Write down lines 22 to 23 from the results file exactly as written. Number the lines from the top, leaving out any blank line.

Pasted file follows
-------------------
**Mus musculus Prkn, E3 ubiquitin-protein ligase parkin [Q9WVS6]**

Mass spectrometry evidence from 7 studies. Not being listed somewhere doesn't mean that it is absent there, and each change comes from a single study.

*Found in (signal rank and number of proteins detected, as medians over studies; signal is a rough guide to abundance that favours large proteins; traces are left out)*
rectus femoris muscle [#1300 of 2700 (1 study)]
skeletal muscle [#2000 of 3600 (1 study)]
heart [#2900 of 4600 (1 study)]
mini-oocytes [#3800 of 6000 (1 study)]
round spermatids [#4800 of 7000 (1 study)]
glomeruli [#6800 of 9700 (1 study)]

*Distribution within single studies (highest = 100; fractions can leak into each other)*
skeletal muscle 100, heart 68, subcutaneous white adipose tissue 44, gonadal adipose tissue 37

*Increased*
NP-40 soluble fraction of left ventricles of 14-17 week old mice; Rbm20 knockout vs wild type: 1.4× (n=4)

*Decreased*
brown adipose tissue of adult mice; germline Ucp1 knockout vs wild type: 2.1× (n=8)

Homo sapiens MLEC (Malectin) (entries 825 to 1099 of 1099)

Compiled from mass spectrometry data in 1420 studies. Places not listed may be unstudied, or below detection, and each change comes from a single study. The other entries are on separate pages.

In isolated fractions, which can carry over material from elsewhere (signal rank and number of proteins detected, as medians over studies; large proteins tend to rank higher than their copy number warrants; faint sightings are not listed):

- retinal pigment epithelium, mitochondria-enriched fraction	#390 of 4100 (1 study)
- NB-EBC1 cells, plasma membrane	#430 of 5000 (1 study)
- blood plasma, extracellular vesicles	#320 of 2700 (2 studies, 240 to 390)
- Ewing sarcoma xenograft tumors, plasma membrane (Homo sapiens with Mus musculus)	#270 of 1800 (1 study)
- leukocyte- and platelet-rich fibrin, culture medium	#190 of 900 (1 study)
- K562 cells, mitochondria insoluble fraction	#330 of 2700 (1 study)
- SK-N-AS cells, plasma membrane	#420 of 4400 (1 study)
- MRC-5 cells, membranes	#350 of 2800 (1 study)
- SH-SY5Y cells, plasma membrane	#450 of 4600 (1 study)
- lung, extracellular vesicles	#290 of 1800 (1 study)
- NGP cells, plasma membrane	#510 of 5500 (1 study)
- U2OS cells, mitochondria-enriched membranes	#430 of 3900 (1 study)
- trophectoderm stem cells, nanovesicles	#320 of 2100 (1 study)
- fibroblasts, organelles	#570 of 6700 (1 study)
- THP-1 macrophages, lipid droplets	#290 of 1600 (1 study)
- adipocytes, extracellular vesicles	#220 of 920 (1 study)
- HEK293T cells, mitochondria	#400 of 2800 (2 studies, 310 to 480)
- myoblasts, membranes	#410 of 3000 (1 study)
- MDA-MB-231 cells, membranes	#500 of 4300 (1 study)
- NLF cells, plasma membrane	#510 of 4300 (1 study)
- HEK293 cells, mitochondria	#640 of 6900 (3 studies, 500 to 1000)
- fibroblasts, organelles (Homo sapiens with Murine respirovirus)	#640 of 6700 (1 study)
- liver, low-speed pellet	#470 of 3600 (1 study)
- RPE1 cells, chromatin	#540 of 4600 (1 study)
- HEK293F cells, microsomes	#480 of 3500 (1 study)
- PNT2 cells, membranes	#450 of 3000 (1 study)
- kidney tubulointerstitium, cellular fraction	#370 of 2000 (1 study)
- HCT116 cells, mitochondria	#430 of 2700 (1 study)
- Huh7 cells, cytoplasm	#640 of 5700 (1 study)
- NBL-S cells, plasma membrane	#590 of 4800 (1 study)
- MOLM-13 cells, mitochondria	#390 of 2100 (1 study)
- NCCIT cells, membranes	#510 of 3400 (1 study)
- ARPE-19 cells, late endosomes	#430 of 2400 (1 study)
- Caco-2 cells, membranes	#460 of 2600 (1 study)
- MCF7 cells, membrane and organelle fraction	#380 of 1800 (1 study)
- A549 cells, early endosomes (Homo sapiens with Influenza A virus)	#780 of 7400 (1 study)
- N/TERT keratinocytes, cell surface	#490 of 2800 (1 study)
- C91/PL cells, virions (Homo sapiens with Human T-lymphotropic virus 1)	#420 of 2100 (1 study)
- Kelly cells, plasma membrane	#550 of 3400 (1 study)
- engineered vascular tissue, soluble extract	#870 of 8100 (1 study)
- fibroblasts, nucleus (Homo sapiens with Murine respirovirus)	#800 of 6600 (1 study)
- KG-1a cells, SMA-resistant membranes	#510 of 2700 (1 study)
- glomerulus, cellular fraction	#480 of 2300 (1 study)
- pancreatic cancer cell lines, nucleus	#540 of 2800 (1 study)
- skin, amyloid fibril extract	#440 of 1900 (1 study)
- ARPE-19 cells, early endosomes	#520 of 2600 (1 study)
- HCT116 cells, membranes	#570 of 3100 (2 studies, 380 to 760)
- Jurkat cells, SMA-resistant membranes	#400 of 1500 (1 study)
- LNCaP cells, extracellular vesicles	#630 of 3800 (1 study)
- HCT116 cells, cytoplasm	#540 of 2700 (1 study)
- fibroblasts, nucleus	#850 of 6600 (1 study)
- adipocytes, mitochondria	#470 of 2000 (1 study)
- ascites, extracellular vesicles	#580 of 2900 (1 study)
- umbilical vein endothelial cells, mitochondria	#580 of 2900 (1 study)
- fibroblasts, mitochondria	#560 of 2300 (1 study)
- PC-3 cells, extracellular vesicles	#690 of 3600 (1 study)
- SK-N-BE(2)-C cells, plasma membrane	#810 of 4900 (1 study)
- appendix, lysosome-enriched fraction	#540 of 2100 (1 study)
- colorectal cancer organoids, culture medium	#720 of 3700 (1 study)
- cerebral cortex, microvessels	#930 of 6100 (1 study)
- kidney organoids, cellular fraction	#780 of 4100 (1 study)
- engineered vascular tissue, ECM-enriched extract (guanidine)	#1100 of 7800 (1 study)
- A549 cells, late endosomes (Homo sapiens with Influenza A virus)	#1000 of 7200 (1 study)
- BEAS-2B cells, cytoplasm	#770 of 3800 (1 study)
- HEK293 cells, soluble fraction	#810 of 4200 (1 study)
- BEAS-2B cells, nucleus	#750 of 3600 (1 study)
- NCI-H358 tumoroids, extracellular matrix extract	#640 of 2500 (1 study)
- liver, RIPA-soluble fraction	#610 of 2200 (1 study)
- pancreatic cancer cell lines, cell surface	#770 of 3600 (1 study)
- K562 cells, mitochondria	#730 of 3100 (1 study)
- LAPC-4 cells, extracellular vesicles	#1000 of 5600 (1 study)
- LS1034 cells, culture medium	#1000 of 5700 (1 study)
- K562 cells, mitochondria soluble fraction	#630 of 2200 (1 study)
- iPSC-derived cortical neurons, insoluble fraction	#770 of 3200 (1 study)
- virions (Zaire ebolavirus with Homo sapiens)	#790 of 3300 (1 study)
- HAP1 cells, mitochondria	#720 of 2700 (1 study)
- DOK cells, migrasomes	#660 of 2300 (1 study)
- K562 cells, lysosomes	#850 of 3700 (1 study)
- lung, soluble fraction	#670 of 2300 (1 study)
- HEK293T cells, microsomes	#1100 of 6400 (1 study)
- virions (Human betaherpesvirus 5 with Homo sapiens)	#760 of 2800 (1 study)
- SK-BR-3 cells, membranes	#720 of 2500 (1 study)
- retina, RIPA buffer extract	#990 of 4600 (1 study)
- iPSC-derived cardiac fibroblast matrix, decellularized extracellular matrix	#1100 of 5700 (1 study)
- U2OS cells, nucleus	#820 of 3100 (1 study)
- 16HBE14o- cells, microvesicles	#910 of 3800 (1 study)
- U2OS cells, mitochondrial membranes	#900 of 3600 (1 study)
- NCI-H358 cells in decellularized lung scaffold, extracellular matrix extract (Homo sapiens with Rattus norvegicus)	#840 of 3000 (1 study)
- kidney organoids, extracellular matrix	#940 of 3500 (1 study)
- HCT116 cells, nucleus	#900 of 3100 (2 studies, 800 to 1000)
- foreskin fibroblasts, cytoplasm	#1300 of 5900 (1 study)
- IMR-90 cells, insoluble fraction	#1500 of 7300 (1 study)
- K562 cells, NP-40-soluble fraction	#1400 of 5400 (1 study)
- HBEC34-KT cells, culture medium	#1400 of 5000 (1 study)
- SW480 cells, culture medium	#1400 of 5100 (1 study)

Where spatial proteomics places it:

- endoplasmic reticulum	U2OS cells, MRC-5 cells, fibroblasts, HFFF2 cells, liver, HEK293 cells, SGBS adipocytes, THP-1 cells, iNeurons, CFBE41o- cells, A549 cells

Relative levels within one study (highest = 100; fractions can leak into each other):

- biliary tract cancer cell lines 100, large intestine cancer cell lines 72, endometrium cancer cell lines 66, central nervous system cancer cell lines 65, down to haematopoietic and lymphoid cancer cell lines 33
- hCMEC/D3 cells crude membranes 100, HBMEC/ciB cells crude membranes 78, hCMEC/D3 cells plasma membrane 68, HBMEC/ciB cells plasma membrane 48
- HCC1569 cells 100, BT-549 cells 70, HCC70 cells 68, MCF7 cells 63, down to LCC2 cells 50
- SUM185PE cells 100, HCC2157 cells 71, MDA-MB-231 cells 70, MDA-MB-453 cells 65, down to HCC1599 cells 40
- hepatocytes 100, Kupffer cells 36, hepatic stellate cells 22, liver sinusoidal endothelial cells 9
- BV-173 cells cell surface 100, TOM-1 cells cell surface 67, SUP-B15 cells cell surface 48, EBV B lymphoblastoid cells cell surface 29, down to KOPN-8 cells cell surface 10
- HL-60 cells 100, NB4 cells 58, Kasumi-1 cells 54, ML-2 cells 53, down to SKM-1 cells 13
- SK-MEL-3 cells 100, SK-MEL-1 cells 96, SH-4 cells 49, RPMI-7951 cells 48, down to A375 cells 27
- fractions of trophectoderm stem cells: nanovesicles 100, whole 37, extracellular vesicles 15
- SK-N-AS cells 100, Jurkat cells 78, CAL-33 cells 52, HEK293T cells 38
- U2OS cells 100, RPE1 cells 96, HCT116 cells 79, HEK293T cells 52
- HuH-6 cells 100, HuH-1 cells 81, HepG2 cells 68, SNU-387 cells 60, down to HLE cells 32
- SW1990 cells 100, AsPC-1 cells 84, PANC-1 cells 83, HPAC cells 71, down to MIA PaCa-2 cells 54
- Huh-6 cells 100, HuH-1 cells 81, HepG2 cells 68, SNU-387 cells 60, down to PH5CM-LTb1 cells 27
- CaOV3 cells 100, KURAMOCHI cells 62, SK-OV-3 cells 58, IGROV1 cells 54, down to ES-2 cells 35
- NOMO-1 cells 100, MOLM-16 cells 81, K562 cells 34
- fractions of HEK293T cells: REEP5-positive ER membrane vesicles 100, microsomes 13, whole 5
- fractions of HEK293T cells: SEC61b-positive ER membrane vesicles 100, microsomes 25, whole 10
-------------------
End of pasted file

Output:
- Ewing sarcoma xenograft tumors, plasma membrane (Homo sapiens with Mus musculus)	#270 of 1800 (1 study)
- leukocyte- and platelet-rich fibrin, culture medium	#190 of 900 (1 study)